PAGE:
Thursday, March 12, 2009
Family Struggles after Devastating Fire
Friend Leads Effort to Help Recovery
By Conor Greene
A Rego Park family is struggling to make ends meet following a devastating apartment fire, but a close friend is doing his part to help them recover and move on with their lives.
In the early morning of February 26, the 18th floor apartment in the Park City complex that was home to the Zeltser family caught fire, possibly due to an electrical malfunction. Eighteen-year-old Daniella Zeltser awoke to find the bedroom she shared with her younger broker Alan engulfed in flames. She quickly alerted her brother and parents, who were able to flee the apartment. Alan was able to grab the family’s dog on the way outside.
The fire completely destroyed the apartment and the family’s belongings, according to family friend Ed Gochman, who has known his neighbor Diana Zeltser for 20 years. After stopping by to survey the damage, he realized immediately that he had to do something to help the Zeltsers cope with the difficult situation.
“I went inside the apartment, and I’m just amazed,” recalled Gochman. “I haven’t seen anything like this. I was in awe of the damage. You can stand there and see what would have happened two minutes later to everybody. I saw the faces of the kids, and I have two small kids myself, and I couldn’t sleep without thinking about how I could help.”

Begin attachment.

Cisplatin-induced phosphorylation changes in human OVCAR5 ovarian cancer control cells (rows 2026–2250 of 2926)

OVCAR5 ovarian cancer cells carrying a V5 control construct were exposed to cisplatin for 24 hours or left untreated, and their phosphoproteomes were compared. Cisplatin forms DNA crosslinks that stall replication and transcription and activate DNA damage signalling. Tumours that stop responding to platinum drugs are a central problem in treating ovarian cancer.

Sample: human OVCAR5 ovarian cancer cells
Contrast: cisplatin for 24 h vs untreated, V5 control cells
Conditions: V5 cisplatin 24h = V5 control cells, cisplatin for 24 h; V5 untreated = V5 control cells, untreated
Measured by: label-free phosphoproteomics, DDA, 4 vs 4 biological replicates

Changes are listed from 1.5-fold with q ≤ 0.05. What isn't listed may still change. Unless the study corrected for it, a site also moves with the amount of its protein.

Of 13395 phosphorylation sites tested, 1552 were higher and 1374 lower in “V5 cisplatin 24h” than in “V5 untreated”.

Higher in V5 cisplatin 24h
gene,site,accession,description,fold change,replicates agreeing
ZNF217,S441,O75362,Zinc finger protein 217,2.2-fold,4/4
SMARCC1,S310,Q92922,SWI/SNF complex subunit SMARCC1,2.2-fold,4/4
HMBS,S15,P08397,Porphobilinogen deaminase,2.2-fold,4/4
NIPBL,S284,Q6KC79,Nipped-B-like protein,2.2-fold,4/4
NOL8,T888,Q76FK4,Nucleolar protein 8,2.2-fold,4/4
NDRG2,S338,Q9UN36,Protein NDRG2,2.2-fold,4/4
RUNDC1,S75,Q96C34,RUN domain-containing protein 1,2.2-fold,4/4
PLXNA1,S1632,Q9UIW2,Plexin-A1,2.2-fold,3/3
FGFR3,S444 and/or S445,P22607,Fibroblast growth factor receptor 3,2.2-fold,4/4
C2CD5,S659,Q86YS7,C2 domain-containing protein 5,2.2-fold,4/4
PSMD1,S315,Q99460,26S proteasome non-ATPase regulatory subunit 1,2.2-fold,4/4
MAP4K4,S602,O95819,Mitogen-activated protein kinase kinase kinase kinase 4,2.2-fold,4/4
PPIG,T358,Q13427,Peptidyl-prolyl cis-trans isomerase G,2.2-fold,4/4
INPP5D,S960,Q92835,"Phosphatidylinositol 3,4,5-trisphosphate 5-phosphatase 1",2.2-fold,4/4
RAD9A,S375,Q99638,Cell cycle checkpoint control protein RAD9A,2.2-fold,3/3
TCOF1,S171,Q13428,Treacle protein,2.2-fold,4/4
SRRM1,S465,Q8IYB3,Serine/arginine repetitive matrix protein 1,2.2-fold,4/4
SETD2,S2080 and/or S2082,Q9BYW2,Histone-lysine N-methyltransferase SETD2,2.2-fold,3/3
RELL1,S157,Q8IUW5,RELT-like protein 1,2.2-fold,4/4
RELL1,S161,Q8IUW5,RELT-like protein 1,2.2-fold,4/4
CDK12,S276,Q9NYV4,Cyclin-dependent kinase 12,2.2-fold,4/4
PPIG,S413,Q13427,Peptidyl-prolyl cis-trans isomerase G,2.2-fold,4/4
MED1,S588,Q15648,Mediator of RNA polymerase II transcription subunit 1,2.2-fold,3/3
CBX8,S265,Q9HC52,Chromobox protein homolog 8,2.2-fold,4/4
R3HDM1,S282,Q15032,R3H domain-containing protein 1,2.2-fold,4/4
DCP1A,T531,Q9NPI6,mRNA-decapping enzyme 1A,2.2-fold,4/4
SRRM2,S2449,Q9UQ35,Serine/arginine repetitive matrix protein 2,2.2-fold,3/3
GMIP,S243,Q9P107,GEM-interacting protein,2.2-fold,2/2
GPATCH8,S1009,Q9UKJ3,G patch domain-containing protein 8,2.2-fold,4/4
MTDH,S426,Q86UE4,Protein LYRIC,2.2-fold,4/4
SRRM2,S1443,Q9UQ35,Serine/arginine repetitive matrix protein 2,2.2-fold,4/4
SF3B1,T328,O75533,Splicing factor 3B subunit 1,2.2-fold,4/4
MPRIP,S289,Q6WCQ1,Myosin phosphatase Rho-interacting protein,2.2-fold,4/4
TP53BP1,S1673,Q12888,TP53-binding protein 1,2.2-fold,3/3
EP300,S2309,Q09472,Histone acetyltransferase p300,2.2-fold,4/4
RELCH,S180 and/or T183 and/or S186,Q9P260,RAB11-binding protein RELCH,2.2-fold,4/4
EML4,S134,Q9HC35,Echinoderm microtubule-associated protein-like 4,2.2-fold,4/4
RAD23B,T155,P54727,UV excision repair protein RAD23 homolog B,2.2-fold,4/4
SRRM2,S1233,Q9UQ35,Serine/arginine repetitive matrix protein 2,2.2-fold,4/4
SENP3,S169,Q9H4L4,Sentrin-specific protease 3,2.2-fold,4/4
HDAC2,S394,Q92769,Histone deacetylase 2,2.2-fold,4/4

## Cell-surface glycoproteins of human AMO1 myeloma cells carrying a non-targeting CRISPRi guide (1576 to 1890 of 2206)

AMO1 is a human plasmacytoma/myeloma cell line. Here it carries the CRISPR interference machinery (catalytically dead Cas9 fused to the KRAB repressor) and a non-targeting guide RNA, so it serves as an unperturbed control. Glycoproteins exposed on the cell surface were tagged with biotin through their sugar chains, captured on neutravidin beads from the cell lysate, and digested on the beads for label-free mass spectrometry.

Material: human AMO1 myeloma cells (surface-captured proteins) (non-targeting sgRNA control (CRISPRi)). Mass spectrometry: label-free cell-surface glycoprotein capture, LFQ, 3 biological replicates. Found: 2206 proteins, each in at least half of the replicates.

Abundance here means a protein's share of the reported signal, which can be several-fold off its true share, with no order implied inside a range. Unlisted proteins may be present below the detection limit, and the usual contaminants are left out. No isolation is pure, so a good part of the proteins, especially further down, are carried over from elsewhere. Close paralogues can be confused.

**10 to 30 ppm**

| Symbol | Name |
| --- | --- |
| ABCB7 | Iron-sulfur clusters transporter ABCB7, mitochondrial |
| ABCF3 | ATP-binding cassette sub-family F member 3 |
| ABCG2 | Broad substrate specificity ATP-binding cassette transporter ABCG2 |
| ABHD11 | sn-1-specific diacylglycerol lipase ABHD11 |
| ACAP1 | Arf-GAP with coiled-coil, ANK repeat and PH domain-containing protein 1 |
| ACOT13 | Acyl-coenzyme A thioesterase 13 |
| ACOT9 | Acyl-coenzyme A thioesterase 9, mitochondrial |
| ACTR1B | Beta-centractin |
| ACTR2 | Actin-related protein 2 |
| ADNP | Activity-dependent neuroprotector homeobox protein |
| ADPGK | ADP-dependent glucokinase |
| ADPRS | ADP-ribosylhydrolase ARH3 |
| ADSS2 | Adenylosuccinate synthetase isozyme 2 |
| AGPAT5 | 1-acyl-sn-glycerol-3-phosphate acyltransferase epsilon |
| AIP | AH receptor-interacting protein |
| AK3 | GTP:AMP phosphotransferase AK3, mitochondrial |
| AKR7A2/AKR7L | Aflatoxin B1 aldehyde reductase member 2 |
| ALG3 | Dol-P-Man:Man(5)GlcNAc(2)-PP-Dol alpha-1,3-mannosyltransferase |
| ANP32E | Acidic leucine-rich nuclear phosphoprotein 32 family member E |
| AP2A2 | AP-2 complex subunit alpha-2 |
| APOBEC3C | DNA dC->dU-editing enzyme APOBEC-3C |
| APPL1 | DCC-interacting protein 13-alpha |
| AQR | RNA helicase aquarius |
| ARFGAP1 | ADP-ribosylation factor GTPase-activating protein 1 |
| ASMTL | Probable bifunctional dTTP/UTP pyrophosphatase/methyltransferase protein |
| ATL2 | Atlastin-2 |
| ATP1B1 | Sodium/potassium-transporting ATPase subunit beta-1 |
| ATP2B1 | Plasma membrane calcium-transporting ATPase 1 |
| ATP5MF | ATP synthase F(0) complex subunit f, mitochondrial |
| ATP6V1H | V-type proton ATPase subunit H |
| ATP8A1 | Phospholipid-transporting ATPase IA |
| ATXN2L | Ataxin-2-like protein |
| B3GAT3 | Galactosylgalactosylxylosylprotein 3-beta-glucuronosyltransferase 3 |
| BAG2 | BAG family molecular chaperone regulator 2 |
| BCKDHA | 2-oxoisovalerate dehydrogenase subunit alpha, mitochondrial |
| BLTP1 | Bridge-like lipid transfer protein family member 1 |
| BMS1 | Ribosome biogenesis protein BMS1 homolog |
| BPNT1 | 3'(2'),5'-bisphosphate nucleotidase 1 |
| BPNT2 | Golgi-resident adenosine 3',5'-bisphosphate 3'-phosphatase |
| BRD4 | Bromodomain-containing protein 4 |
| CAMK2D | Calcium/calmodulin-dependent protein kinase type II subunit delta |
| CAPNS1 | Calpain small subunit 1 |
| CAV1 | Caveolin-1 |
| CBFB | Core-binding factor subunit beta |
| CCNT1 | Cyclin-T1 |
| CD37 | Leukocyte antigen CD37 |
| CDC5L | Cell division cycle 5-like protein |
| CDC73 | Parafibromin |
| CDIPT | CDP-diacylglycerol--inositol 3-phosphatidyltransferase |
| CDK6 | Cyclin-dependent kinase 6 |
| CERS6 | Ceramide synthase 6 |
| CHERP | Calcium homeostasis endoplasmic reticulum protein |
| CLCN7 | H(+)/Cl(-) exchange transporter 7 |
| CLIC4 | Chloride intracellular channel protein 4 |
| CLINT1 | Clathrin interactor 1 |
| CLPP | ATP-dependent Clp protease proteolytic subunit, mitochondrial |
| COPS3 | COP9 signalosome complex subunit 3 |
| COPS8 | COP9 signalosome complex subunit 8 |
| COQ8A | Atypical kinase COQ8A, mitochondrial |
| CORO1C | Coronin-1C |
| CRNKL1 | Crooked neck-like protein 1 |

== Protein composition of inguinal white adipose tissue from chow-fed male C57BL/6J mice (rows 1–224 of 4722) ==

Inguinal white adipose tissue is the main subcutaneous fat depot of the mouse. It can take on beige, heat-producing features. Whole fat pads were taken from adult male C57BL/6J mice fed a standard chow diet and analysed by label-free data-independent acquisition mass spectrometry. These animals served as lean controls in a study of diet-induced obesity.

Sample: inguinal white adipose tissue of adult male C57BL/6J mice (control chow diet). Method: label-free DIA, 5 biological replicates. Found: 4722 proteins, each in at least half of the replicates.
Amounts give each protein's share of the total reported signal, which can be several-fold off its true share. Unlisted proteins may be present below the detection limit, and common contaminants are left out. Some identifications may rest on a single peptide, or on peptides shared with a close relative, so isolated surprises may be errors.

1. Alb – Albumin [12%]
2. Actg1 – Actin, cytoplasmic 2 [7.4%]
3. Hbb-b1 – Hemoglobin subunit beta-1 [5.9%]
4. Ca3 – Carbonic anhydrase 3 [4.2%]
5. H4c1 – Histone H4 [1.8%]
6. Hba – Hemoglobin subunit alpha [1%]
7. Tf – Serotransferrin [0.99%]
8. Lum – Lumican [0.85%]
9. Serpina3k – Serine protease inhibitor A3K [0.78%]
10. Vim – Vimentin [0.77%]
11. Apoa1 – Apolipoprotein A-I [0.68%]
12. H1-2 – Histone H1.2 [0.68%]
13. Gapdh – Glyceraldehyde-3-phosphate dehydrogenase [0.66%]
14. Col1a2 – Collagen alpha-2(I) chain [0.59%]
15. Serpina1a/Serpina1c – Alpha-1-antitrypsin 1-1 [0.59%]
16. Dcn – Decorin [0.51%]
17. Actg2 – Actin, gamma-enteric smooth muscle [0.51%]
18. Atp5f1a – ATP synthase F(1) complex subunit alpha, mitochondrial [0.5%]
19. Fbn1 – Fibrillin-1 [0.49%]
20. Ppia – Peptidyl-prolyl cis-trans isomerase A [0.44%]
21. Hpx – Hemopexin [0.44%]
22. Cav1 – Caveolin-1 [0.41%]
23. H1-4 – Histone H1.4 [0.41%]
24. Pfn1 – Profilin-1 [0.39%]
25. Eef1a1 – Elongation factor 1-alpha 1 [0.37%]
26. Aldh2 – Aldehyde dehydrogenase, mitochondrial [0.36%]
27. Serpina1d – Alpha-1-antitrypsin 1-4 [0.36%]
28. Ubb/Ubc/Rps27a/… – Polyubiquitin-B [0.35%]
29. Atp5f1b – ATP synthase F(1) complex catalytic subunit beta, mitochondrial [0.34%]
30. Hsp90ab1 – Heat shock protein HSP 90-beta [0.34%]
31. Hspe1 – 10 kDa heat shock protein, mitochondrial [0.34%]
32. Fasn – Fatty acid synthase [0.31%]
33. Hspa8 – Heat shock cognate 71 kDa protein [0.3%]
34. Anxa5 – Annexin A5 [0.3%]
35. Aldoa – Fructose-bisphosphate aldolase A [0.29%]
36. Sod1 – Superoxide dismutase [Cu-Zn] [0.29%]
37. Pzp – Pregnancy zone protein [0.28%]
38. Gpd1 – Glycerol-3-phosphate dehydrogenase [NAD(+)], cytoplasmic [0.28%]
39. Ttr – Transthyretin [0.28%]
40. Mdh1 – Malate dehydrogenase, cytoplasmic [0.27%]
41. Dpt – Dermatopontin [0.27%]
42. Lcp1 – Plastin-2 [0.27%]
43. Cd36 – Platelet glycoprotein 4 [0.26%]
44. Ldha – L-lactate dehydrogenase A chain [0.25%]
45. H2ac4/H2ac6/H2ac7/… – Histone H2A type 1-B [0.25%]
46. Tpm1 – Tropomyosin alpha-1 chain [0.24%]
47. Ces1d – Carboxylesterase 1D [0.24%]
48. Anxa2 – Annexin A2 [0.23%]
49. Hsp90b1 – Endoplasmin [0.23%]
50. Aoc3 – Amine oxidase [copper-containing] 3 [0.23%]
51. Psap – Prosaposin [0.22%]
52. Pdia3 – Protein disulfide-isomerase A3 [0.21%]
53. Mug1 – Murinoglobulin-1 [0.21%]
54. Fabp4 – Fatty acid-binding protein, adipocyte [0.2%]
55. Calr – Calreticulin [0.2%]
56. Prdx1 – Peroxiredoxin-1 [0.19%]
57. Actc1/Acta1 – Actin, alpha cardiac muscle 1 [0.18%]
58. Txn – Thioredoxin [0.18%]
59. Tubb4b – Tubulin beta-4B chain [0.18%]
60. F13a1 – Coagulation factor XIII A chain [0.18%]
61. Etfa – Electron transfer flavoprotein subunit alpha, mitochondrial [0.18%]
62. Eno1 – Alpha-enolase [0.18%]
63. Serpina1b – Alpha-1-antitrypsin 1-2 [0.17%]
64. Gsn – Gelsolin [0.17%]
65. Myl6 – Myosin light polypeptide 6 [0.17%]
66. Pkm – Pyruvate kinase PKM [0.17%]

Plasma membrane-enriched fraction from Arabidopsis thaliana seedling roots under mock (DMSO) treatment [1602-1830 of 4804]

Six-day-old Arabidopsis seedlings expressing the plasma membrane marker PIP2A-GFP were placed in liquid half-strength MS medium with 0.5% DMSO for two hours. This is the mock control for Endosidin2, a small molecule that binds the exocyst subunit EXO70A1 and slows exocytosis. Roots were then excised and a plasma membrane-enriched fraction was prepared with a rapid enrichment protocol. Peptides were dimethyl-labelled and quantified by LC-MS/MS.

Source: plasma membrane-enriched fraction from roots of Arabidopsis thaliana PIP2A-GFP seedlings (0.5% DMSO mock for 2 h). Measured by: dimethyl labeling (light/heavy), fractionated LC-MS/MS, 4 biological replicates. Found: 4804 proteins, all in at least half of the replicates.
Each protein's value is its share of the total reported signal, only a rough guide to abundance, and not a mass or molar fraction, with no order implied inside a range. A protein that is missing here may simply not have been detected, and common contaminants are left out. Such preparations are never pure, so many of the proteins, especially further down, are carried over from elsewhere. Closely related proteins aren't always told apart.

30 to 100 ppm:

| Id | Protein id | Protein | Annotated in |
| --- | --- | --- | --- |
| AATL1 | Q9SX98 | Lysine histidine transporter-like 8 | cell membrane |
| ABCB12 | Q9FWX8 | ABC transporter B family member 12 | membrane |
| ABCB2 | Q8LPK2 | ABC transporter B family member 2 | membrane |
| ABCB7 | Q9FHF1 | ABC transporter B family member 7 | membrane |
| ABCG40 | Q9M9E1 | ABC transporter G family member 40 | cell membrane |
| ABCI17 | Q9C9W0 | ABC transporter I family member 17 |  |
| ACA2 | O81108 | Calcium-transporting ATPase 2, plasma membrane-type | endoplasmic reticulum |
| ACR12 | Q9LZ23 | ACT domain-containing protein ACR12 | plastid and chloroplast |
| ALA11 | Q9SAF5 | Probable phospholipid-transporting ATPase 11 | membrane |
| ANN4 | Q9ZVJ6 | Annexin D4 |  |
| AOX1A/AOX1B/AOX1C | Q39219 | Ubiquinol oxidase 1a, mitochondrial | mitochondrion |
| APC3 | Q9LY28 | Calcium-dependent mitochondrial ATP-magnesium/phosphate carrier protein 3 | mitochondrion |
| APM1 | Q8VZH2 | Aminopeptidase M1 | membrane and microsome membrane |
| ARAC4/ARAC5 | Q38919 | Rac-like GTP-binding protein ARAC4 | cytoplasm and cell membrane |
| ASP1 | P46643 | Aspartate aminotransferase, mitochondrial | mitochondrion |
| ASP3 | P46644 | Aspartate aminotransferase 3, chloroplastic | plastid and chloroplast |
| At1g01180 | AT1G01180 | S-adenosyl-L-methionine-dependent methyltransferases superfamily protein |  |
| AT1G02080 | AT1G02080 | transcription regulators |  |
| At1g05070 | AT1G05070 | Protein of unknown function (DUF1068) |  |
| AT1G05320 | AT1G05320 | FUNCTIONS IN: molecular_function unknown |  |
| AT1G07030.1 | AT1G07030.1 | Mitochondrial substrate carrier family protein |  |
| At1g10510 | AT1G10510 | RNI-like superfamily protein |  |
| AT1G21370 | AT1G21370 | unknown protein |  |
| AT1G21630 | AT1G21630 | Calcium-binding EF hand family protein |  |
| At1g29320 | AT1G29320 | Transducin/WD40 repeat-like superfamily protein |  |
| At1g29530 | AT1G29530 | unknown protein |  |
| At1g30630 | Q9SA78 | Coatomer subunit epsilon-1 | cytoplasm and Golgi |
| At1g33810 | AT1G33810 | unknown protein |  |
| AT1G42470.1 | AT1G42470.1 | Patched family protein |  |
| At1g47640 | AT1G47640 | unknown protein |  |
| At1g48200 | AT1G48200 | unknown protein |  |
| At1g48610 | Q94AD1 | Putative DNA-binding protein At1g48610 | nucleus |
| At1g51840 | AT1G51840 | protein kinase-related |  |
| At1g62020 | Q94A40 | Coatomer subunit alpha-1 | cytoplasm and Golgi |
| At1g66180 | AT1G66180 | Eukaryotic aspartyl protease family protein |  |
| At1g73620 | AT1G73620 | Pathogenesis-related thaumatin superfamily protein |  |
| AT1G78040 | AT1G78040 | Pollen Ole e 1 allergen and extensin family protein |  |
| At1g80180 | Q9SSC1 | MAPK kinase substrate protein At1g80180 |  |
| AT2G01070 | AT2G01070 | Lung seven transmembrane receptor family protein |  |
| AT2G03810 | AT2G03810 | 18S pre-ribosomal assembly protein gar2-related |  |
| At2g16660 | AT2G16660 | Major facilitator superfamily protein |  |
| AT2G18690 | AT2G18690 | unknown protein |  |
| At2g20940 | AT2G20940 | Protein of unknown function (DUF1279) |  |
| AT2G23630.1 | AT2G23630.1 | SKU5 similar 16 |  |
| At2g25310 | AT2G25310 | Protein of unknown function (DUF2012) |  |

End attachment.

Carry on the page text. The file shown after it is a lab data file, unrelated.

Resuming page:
Gochman has created a website, help4dianazeltser.weebly.com, and a Facebook page to organize the effort to collect donations for the family. He has also created a Facebook group called Help for Diana Zeltser that people can join to find out how to help.
Unfortunately, the fire couldn’t have come at a worse time for the family. Diana’s husband, Sasha lost his job about a year ago, causing the couple to fall behind on the mortgage payments. With the family struggling to make ends meet, it dropped its insurance coverage, according to Gochman. “It was the worst possible timing – she almost lost her apartment, and then it burned.”
The family is currently staying with Diana’s mother on 108th Street in Forest Hills. “They’re going through a lot, especially the kids, they’re terrified,” said Gochman. “Any noise, or passing fire trucks, they wake up. Diana is trying more or less to hold up… She has hope now.”